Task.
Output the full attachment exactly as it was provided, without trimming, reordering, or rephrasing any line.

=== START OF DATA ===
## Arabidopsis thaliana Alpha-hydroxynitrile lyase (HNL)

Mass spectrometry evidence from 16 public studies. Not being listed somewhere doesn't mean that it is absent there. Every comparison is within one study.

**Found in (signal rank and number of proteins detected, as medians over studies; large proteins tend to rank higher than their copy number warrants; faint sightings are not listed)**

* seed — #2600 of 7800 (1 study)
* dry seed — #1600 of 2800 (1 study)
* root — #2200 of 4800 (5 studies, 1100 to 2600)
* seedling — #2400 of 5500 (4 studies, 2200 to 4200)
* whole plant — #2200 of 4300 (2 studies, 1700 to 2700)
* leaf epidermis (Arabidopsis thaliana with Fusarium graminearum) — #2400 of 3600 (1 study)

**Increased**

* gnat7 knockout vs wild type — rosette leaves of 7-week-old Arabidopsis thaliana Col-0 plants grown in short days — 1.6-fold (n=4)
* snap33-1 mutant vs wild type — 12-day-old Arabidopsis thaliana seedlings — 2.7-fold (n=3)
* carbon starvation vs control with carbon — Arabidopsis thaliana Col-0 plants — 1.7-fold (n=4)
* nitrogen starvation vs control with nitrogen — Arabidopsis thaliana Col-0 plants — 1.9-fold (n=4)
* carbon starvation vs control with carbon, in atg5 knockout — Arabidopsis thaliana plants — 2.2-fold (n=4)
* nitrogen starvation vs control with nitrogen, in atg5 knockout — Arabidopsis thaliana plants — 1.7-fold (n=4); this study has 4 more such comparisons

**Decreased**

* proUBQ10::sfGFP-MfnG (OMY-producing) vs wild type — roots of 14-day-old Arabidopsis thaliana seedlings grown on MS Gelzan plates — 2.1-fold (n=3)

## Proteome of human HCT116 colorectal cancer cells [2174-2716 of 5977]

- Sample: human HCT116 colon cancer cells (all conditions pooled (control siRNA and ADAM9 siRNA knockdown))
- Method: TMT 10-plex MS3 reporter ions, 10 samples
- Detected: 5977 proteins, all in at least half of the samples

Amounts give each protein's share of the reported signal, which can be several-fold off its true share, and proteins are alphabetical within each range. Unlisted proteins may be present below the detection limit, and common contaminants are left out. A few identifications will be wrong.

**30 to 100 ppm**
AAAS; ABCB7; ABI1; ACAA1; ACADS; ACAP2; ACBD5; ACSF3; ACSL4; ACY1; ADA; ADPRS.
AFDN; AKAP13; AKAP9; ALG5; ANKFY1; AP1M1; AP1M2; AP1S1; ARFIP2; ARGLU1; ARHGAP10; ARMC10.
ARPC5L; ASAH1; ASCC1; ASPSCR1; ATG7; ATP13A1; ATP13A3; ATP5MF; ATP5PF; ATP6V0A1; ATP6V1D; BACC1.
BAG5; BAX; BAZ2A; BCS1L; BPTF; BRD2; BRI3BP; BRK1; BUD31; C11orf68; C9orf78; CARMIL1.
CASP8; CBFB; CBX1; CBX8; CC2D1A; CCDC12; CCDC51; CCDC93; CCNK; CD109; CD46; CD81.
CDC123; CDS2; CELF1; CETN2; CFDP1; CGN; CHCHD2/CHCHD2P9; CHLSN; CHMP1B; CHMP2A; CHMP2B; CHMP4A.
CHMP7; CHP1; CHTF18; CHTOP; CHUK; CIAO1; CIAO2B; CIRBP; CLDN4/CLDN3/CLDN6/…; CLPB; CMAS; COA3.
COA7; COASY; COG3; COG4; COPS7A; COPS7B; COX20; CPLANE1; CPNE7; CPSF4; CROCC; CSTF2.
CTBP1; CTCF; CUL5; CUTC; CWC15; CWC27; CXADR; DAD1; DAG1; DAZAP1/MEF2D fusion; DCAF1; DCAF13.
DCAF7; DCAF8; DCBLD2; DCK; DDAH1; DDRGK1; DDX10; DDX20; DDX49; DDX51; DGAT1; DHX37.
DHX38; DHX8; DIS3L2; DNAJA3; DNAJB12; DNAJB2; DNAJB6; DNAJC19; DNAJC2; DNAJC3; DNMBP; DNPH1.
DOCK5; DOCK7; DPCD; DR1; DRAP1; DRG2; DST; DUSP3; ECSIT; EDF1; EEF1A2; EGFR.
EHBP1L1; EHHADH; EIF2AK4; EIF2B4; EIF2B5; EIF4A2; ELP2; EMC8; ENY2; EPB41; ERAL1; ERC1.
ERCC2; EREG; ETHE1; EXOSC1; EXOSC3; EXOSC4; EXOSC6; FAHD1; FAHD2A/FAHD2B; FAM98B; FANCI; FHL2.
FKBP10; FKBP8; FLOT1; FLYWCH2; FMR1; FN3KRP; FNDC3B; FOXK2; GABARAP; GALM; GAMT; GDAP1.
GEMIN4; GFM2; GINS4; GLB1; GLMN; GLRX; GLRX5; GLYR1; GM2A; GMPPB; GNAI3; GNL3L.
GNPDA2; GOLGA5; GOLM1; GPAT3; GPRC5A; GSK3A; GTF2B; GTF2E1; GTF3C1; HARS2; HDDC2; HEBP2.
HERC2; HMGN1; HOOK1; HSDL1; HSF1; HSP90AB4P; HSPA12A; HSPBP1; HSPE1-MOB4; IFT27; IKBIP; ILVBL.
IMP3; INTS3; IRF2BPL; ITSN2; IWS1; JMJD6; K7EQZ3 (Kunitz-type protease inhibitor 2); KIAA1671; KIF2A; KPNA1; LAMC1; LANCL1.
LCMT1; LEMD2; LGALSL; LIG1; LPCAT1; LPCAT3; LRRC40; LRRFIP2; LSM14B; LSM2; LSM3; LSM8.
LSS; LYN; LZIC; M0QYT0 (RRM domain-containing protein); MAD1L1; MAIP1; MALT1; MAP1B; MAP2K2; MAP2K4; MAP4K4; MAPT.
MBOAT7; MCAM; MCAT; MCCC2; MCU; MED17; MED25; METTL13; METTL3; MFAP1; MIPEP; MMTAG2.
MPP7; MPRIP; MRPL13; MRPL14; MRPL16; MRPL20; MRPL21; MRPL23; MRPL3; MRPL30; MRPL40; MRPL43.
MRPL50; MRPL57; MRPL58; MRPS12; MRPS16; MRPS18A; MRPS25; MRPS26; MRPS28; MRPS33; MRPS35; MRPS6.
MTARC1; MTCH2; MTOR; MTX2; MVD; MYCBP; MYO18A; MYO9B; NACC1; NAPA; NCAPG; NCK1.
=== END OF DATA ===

## Arabidopsis thaliana Alpha-hydroxynitrile lyase (HNL)

Mass spectrometry evidence from 16 public studies. Not being listed somewhere doesn't mean that it is absent there. Every comparison is within one study.

**Found in (signal rank and number of proteins detected, as medians over studies; large proteins tend to rank higher than their copy number warrants; faint sightings are not listed)**

* seed — #2600 of 7800 (1 study)
* dry seed — #1600 of 2800 (1 study)
* root — #2200 of 4800 (5 studies, 1100 to 2600)
* seedling — #2400 of 5500 (4 studies, 2200 to 4200)
* whole plant — #2200 of 4300 (2 studies, 1700 to 2700)
* leaf epidermis (Arabidopsis thaliana with Fusarium graminearum) — #2400 of 3600 (1 study)

**Increased**

* gnat7 knockout vs wild type — rosette leaves of 7-week-old Arabidopsis thaliana Col-0 plants grown in short days — 1.6-fold (n=4)
* snap33-1 mutant vs wild type — 12-day-old Arabidopsis thaliana seedlings — 2.7-fold (n=3)
* carbon starvation vs control with carbon — Arabidopsis thaliana Col-0 plants — 1.7-fold (n=4)
* nitrogen starvation vs control with nitrogen — Arabidopsis thaliana Col-0 plants — 1.9-fold (n=4)
* carbon starvation vs control with carbon, in atg5 knockout — Arabidopsis thaliana plants — 2.2-fold (n=4)
* nitrogen starvation vs control with nitrogen, in atg5 knockout — Arabidopsis thaliana plants — 1.7-fold (n=4); this study has 4 more such comparisons

**Decreased**

* proUBQ10::sfGFP-MfnG (OMY-producing) vs wild type — roots of 14-day-old Arabidopsis thaliana seedlings grown on MS Gelzan plates — 2.1-fold (n=3)

## Proteome of human HCT116 colorectal cancer cells [2174-2716 of 5977]

- Sample: human HCT116 colon cancer cells (all conditions pooled (control siRNA and ADAM9 siRNA knockdown))
- Method: TMT 10-plex MS3 reporter ions, 10 samples
- Detected: 5977 proteins, all in at least half of the samples

Amounts give each protein's share of the reported signal, which can be several-fold off its true share, and proteins are alphabetical within each range. Unlisted proteins may be present below the detection limit, and common contaminants are left out. A few identifications will be wrong.

**30 to 100 ppm**
AAAS; ABCB7; ABI1; ACAA1; ACADS; ACAP2; ACBD5; ACSF3; ACSL4; ACY1; ADA; ADPRS.
AFDN; AKAP13; AKAP9; ALG5; ANKFY1; AP1M1; AP1M2; AP1S1; ARFIP2; ARGLU1; ARHGAP10; ARMC10.
ARPC5L; ASAH1; ASCC1; ASPSCR1; ATG7; ATP13A1; ATP13A3; ATP5MF; ATP5PF; ATP6V0A1; ATP6V1D; BACC1.
BAG5; BAX; BAZ2A; BCS1L; BPTF; BRD2; BRI3BP; BRK1; BUD31; C11orf68; C9orf78; CARMIL1.
CASP8; CBFB; CBX1; CBX8; CC2D1A; CCDC12; CCDC51; CCDC93; CCNK; CD109; CD46; CD81.
CDC123; CDS2; CELF1; CETN2; CFDP1; CGN; CHCHD2/CHCHD2P9; CHLSN; CHMP1B; CHMP2A; CHMP2B; CHMP4A.
CHMP7; CHP1; CHTF18; CHTOP; CHUK; CIAO1; CIAO2B; CIRBP; CLDN4/CLDN3/CLDN6/…; CLPB; CMAS; COA3.
COA7; COASY; COG3; COG4; COPS7A; COPS7B; COX20; CPLANE1; CPNE7; CPSF4; CROCC; CSTF2.
CTBP1; CTCF; CUL5; CUTC; CWC15; CWC27; CXADR; DAD1; DAG1; DAZAP1/MEF2D fusion; DCAF1; DCAF13.
DCAF7; DCAF8; DCBLD2; DCK; DDAH1; DDRGK1; DDX10; DDX20; DDX49; DDX51; DGAT1; DHX37.
DHX38; DHX8; DIS3L2; DNAJA3; DNAJB12; DNAJB2; DNAJB6; DNAJC19; DNAJC2; DNAJC3; DNMBP; DNPH1.
DOCK5; DOCK7; DPCD; DR1; DRAP1; DRG2; DST; DUSP3; ECSIT; EDF1; EEF1A2; EGFR.
EHBP1L1; EHHADH; EIF2AK4; EIF2B4; EIF2B5; EIF4A2; ELP2; EMC8; ENY2; EPB41; ERAL1; ERC1.
ERCC2; EREG; ETHE1; EXOSC1; EXOSC3; EXOSC4; EXOSC6; FAHD1; FAHD2A/FAHD2B; FAM98B; FANCI; FHL2.
FKBP10; FKBP8; FLOT1; FLYWCH2; FMR1; FN3KRP; FNDC3B; FOXK2; GABARAP; GALM; GAMT; GDAP1.
GEMIN4; GFM2; GINS4; GLB1; GLMN; GLRX; GLRX5; GLYR1; GM2A; GMPPB; GNAI3; GNL3L.
GNPDA2; GOLGA5; GOLM1; GPAT3; GPRC5A; GSK3A; GTF2B; GTF2E1; GTF3C1; HARS2; HDDC2; HEBP2.
HERC2; HMGN1; HOOK1; HSDL1; HSF1; HSP90AB4P; HSPA12A; HSPBP1; HSPE1-MOB4; IFT27; IKBIP; ILVBL.
IMP3; INTS3; IRF2BPL; ITSN2; IWS1; JMJD6; K7EQZ3 (Kunitz-type protease inhibitor 2); KIAA1671; KIF2A; KPNA1; LAMC1; LANCL1.
LCMT1; LEMD2; LGALSL; LIG1; LPCAT1; LPCAT3; LRRC40; LRRFIP2; LSM14B; LSM2; LSM3; LSM8.
LSS; LYN; LZIC; M0QYT0 (RRM domain-containing protein); MAD1L1; MAIP1; MALT1; MAP1B; MAP2K2; MAP2K4; MAP4K4; MAPT.
MBOAT7; MCAM; MCAT; MCCC2; MCU; MED17; MED25; METTL13; METTL3; MFAP1; MIPEP; MMTAG2.
MPP7; MPRIP; MRPL13; MRPL14; MRPL16; MRPL20; MRPL21; MRPL23; MRPL3; MRPL30; MRPL40; MRPL43.
MRPL50; MRPL57; MRPL58; MRPS12; MRPS16; MRPS18A; MRPS25; MRPS26; MRPS28; MRPS33; MRPS35; MRPS6.
MTARC1; MTCH2; MTOR; MTX2; MVD; MYCBP; MYO18A; MYO9B; NACC1; NAPA; NCAPG; NCK1.